Thursday, May 29, 2003

Woodstock Alum Set To Perform at Scripps Park


San Diego is known as one of America's, if not the world's, finest vacation spots. Millions of people come each year to enjoy the sun, surf and people of our fair city.

Naturally, a few like it so much, they decide to make San Diego their home.

Since the late 1950s, this has been particularly true of entertainers. Desi Arnaz, George Harrison, Burt Bacharach, Barry White, Janet Jackson and Ravi Shankar are just a few of the many celebs that have set up residence here, but many more unsung heroes of rock 'n' roll can also be found roaming our streets.

It's now not an uncommon thing for members of the Surfaris, Electric Prunes or even the Cascades to be spotted at shows or music shops.

Even among such illustrious names, it's safe to say that Joe Witkin has achieved things most musicians would only dream of.

An area resident since 1975, Witkin got his start in the mid 1960s playing the New York area as keyboardist for a group dubbed the Columbia Kingsmen, who would soon rise to fame as retro pioneers Sha Na Na.

The group was a huge favorite in New York, but at the end of the decade they were still unknown to the rest of America.

That would quickly change change on Aug. 17, 1969, when the group performed at the legendary Woodstock Festival.

Speaking from his home in Del Mar, Witkin remembers the event vividly.

"It was cold," he said. "It was amazing though. We were helicoptered in from the next town. You see it in the movies, but it's an experience you never get over. We came over the hills and see all these little dots, and it keeps growing into a mass of people. The audience was huge."

Crowd estimates put the crowd at the festival in the hundreds of thousands for what was likely the greatest music gathering in history.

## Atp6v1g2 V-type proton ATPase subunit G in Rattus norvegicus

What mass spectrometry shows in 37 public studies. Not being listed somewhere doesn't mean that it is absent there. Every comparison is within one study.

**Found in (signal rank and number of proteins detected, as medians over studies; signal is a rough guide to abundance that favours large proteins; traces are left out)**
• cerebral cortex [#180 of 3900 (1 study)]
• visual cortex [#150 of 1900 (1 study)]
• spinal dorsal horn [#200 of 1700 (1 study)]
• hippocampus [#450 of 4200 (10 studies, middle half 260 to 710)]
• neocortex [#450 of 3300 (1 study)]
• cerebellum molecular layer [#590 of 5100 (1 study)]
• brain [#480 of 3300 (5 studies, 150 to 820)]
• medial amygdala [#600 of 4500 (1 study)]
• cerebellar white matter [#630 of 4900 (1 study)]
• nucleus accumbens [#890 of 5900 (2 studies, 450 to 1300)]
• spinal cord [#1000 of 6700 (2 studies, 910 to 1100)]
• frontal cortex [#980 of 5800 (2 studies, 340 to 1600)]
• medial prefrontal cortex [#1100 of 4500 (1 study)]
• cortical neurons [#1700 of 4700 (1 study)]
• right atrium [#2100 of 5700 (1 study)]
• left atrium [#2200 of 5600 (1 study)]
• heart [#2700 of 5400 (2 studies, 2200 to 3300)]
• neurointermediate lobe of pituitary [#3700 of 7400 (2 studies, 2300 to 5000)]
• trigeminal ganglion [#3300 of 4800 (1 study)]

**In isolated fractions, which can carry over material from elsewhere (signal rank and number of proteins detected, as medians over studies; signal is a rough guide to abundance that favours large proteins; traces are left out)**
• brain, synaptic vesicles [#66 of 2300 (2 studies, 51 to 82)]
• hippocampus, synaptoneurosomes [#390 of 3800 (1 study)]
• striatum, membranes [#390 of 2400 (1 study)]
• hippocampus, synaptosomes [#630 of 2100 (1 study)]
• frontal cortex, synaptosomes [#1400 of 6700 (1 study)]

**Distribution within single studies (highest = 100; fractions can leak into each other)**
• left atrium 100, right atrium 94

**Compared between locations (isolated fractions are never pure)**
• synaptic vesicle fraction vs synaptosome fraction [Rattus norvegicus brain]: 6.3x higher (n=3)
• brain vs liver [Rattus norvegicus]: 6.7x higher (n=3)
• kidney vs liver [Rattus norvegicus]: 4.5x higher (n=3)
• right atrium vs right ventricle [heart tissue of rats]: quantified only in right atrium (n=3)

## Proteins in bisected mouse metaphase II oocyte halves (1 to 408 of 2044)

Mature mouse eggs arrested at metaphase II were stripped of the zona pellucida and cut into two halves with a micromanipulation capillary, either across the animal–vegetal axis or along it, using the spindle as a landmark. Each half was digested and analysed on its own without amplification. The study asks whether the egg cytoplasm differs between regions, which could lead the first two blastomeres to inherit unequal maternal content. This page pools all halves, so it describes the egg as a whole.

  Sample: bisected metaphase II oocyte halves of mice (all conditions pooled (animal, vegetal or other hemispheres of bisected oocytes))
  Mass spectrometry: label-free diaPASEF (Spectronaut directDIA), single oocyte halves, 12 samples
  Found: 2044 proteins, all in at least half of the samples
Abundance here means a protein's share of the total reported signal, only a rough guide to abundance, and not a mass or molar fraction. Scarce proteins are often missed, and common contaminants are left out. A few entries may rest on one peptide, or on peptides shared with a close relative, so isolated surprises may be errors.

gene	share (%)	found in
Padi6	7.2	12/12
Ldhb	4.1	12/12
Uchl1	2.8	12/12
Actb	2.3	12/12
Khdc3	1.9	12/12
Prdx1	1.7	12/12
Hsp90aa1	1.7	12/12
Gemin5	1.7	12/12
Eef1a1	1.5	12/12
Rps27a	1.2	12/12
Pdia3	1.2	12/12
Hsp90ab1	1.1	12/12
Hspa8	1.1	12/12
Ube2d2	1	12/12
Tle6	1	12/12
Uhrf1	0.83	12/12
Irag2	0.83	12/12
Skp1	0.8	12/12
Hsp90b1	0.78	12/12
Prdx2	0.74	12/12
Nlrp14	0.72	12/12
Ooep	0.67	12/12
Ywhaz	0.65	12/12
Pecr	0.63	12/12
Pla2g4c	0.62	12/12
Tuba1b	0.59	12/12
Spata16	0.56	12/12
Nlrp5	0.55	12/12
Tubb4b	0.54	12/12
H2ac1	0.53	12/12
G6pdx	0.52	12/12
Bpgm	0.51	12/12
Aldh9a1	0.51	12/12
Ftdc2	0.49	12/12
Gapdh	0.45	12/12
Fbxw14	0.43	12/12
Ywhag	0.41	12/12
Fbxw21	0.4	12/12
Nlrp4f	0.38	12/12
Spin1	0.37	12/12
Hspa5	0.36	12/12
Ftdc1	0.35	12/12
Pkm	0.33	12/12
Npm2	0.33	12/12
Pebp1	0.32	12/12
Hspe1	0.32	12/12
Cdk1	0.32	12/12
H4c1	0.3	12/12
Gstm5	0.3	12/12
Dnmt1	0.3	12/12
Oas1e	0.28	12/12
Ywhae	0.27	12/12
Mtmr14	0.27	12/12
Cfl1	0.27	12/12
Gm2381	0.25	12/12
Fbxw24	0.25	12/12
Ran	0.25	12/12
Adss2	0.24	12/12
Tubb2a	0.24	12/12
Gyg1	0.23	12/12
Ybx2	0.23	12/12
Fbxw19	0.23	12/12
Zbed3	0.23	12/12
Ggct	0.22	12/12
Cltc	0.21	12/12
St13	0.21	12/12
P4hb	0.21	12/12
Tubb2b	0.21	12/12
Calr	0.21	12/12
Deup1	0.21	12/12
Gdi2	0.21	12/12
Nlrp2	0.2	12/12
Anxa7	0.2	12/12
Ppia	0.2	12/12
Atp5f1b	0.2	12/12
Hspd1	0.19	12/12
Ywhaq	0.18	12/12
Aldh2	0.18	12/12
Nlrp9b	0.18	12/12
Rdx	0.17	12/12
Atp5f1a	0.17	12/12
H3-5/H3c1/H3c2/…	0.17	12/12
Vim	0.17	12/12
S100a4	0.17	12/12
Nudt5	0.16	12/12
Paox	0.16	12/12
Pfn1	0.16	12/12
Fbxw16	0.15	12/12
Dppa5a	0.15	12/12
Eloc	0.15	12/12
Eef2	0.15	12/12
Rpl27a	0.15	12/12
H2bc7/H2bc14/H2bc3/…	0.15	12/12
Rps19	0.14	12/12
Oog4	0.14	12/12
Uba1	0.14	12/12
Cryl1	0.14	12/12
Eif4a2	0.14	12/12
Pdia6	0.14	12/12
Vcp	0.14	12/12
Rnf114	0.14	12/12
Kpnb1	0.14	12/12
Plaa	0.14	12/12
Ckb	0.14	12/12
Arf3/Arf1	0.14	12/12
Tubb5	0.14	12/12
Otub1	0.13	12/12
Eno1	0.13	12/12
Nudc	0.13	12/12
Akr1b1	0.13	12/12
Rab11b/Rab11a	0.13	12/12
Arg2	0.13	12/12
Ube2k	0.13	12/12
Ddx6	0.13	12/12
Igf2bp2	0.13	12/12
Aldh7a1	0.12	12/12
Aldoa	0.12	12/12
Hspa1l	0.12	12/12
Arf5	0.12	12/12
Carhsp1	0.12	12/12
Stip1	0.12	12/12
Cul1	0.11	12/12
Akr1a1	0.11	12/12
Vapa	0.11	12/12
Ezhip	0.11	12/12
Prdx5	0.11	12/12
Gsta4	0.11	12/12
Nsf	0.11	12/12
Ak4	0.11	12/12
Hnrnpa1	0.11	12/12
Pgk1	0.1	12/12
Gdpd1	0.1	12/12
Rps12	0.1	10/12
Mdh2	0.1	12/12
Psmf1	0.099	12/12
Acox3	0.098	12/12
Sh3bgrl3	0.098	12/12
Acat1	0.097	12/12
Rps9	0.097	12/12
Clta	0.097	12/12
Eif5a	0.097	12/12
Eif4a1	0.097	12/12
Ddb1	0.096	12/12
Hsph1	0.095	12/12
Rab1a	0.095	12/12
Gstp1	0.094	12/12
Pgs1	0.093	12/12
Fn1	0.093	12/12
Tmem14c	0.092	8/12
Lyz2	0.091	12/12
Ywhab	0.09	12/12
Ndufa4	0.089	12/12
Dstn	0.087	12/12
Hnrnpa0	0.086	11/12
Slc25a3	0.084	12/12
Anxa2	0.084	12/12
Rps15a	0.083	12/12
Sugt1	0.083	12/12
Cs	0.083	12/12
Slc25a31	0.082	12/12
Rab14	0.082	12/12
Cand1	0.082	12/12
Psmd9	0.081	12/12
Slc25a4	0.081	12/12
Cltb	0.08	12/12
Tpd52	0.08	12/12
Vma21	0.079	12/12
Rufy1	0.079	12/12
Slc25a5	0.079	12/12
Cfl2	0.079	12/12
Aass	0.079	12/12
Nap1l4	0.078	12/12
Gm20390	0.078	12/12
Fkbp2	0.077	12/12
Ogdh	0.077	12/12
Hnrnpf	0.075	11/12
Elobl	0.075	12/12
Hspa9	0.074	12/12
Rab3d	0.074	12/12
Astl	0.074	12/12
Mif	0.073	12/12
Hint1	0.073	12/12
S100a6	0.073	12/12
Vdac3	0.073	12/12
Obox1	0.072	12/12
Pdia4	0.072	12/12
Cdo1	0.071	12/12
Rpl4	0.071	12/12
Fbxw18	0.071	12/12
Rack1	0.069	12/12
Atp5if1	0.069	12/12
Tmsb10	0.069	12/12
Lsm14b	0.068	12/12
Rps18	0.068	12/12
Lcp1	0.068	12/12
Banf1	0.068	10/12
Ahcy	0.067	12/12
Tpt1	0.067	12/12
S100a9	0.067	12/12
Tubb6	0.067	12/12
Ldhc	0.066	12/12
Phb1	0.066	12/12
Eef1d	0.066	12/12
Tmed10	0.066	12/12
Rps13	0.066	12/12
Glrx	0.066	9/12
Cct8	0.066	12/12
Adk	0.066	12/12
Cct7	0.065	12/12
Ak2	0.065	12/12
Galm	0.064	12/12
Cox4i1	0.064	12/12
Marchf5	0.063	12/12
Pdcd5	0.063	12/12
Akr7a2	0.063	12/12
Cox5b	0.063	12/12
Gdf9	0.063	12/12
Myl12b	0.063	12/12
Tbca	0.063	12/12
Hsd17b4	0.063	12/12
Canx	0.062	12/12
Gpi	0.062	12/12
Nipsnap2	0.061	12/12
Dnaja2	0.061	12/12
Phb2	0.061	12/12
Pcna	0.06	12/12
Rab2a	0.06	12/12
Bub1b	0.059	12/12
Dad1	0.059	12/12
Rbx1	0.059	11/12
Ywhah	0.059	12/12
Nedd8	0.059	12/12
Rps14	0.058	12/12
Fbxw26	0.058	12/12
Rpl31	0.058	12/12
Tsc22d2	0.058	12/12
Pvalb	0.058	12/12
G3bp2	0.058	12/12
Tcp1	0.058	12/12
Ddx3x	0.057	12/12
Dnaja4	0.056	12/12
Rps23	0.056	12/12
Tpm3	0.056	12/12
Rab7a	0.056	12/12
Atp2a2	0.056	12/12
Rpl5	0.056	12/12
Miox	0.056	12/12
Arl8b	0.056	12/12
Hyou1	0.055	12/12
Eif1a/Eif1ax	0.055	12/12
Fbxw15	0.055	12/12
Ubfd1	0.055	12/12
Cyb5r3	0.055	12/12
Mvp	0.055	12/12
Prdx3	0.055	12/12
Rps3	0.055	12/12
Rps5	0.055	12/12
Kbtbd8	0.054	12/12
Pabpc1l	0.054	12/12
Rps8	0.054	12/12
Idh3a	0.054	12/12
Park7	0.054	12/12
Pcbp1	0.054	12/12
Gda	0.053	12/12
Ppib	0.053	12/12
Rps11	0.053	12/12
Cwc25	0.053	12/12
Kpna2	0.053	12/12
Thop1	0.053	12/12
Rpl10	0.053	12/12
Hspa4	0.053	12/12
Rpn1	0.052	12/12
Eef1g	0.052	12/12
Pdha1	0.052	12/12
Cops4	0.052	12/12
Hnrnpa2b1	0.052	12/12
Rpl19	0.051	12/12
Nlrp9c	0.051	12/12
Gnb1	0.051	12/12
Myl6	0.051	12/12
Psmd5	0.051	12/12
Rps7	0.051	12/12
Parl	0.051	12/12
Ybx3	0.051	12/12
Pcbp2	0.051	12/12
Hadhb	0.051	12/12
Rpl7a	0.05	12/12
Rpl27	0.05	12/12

"We were supposed to play Sunday evening, but we kept getting pushed back later and later," Witkin said. "And it really was cold. You have to remember we were in the mountains, and we were wearing our 1950s clothes, T-shirts and so on."

Despite the seeming setbacks, fortune was actually smiling on them. They ended up literally warming up the crowd in the wee hours for festival closer Jimi Hendrix, at arguably his most famous performance.

"We went on right before Hendrix. It was great, but we were also just in the right place at the right time."

They were the only group to perform that didn't have a recording contract, but that was a situation remedied in the concert's aftermath.

Witkin left the group not long after, settling on a career in medicine, but always performing.

"Music isn't the main thing I do, actually I'm an ER doctor, but it is the most fun," he said with a laugh.

Since he's been a San Diego resident, he's spent time with Beatles tribute act, Yeah, Yeah, Yeah and for the past 15 years he was a key member of popular oldies act the Legends, but these days he fronts a brand new 8-piece oldies group, the Corvettes.

"I believe in nostalgia," he said. "I really enjoy playing songs that people remember, that were big hits. With our shows, it's definitely about the audience, we play what they want to hear."

Amazingly, the Corvettes also feature two more music legends in Don Baskin and Carl Scott, who play saxophone and drums respectively. Both were members of garage rockers the Syndicate Of Sound, who in 1966 scored a massive hit with "Hey Little Girl," which the band includes in their set.

It's noted that the original audience for such admittedly great songs as "Rock Around The Clock," "Dancing in the Streets" and "The Twist" is aging. Witkin's comments that many songs are often reborn through soundtrack use, such as "Twist and Shout" in "Ferris Buellers Day Off" or "Unchained Melody" in "Ghost."

"These days, a big part of the way kids learn about the older songs is through their use in movies."

Witkin said music just a part, albeit the crucial element, of the total Corvettes experience.

"We have a very entertaining show, regardless of age. It's very family friendly, with an Elvis act, props, and skits. We love to play gags on each other on stage, we have a lot of fun. And then of course there's that great selection of tunes."

Lucky local music fans will have an opportunity to take in an afternoon of great music and plenty of our patented surf and sunshine when the Corvettes perform this Sunday as part of The La Jolla Concerts by the Sea series. Whether you go for the music, the camaraderie of the crowd or the stunning scenery, this show should be a fun filled old fashioned good time and the perfect way to kick off the summer in La Jolla.

The Corvettes are scheduled to perform June 1 at La Jolla Concerts by the Sea at Scripps Park. The show starts at 2 p.m. Admission is free.

Copyright 2003 La Jolla Light